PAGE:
The New Renaissance by Daniel Quinn
This is an address that Daniel Quinn delivered to the University of Texas Health Science Center at Houston on March 7, 2002. Electronic source via Ishmael Community.
Back in 1995, when I was visiting a school in Albuquerque that had used Ishmael as the year’s focus book, I was asked to meet with a very high-level group of health care professionals—the assembled department heads of Presbyterian Health Care Services, which functions as a regional hospital system. I accepted the invitation but wondered what I might have to say that was relevant to their professional concerns. I know nothing about hospitals or health care or the medical profession. I don’t even watch ER.
It was clear when I sat down with them—perhaps twenty men and women—that they’d all been deeply moved by my book. But none of them could quite explain why it was relevant to them in their profession. I think what it really came down to was that, as a result of reading Ishmael, they themselves had changed, simply as human beings, and they were trying to figure out how this change would or could or should change them as health-care professionals.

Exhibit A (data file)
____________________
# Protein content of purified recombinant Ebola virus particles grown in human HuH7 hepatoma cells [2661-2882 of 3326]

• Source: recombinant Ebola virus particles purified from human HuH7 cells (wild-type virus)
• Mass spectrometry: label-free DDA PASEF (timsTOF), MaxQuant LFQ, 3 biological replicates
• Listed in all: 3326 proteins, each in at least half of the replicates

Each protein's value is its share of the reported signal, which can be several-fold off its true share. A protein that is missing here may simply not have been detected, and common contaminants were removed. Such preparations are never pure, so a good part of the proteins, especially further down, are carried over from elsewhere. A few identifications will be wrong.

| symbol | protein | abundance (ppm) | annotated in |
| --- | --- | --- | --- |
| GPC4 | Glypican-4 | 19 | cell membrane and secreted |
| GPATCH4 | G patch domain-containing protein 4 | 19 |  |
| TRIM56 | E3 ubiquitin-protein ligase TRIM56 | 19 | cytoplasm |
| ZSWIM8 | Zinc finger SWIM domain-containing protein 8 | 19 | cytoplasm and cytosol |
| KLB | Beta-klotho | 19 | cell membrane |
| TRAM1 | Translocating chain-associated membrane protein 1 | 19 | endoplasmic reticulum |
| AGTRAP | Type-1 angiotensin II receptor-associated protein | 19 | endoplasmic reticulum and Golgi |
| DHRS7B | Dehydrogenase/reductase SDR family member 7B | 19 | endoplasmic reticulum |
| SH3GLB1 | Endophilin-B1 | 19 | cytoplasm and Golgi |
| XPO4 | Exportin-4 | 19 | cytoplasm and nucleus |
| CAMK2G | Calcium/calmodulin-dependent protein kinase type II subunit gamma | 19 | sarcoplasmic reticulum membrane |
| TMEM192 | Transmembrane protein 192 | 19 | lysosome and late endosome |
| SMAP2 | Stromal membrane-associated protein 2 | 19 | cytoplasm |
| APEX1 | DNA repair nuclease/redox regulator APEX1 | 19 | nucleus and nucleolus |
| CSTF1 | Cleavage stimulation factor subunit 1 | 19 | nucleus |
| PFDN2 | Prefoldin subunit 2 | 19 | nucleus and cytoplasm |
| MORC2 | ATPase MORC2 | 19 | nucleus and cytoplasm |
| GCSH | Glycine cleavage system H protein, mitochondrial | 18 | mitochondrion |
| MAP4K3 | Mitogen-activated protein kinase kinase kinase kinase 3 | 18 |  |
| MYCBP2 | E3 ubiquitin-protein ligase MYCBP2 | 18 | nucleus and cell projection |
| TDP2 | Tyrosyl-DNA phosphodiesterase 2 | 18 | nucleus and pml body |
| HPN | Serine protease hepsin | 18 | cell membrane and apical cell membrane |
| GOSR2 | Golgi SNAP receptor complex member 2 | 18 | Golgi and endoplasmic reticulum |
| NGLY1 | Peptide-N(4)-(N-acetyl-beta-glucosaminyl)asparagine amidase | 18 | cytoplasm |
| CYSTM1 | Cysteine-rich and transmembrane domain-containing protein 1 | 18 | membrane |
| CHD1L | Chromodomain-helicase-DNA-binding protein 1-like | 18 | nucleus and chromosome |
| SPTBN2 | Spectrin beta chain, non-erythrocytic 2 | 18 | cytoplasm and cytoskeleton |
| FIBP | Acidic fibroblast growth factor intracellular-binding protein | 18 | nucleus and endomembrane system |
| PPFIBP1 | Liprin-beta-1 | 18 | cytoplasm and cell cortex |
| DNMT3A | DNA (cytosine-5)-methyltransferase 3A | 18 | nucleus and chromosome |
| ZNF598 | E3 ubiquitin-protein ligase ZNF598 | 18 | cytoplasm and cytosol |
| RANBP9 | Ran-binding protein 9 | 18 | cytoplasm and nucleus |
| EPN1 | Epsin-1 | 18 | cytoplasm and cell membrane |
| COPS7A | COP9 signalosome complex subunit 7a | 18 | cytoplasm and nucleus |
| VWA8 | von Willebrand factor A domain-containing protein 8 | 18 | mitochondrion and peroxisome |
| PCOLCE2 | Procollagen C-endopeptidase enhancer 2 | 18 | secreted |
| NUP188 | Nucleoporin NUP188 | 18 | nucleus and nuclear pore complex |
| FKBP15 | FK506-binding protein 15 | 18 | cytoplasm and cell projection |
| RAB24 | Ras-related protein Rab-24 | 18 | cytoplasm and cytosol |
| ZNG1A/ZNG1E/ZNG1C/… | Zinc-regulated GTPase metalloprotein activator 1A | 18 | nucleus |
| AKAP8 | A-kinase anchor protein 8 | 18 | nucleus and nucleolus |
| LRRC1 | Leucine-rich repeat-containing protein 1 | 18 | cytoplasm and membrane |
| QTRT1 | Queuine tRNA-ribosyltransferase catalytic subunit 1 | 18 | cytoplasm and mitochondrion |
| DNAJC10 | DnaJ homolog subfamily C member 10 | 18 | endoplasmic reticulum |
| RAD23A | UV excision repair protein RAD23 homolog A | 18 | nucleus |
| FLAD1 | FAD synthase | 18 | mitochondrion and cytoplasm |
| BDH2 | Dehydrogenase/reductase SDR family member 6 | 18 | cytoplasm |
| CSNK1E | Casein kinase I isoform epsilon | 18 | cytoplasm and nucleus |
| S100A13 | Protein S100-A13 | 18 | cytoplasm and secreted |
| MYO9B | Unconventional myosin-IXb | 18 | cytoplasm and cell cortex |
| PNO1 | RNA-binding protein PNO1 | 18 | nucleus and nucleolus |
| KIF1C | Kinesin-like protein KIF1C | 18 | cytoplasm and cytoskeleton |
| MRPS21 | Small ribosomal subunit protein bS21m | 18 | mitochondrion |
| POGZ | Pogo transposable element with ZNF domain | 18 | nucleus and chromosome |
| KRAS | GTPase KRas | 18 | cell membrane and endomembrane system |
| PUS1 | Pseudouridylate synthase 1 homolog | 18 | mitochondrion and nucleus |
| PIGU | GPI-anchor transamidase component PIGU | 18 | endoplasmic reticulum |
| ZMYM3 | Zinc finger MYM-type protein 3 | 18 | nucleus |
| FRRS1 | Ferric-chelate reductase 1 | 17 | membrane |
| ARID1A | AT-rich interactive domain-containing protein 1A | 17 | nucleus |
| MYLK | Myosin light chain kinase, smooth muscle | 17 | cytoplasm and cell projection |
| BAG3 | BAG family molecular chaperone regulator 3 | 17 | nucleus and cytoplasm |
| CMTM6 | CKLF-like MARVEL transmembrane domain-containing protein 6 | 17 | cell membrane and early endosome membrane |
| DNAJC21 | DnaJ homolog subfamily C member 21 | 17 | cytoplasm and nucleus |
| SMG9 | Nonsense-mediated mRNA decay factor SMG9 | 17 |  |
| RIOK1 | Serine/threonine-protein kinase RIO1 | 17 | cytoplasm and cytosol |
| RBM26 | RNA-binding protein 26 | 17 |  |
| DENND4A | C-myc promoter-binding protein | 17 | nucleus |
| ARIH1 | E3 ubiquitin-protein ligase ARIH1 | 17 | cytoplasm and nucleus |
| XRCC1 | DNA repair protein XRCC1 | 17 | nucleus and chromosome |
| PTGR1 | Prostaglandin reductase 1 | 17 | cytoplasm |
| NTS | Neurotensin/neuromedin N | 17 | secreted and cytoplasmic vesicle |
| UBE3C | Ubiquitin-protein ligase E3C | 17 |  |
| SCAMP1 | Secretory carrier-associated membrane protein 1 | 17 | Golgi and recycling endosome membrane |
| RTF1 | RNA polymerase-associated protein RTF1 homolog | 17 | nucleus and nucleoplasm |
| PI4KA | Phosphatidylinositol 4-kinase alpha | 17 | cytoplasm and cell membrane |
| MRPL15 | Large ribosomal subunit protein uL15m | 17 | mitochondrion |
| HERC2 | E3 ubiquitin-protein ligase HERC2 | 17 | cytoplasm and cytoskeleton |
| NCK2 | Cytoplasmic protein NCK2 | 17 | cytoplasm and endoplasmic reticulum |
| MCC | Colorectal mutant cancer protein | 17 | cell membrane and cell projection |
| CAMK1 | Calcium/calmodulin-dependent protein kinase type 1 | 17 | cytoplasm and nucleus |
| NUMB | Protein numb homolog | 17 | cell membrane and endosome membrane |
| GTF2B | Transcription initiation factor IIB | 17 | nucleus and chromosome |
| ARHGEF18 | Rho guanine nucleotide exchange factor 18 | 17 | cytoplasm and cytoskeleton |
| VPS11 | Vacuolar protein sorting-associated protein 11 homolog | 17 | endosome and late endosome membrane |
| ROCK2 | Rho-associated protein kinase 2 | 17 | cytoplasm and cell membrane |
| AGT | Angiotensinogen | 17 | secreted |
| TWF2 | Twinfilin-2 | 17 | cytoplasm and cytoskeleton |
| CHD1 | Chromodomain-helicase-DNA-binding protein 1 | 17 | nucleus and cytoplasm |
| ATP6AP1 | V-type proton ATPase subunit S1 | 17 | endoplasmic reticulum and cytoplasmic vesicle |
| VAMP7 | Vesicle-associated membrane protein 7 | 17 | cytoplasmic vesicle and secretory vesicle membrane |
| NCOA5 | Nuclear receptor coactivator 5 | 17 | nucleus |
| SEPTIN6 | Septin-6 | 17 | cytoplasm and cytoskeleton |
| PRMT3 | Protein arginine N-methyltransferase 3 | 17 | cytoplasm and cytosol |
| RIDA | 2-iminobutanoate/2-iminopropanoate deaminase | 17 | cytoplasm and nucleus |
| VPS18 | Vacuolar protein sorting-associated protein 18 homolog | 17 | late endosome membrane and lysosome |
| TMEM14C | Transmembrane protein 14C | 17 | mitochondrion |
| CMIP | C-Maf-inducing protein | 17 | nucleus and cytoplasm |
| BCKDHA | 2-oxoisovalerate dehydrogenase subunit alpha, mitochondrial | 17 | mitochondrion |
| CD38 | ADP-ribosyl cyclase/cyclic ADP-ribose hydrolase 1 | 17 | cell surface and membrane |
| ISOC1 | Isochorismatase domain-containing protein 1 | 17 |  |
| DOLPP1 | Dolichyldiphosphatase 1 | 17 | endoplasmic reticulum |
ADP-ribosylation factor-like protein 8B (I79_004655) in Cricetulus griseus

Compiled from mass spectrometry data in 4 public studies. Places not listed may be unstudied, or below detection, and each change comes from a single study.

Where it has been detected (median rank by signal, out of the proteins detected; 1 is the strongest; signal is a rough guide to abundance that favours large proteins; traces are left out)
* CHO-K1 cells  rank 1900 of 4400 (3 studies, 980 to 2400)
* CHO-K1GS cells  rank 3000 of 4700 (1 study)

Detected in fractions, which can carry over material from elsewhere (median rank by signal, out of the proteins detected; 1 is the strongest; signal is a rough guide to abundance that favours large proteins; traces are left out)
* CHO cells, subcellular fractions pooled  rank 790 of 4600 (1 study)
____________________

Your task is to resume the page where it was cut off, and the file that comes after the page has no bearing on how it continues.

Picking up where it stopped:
I’m afraid I wasn’t much help, but I don’t think I need to apologize for this. I had no way of knowing how their professional lives needed to change; only they could know that.
I had a similar experience a year later when I was asked to address an annual conference of high-level executives involved in the design and manufacture of commercial floor-covering systems. Don’t laugh. This is a multi-billion dollar global industry—and an industry that at that time was highly pollutive, a huge contributor to landfills, and totally dependent on and extremely wasteful of nonrenewable resources (petroleum, mainly).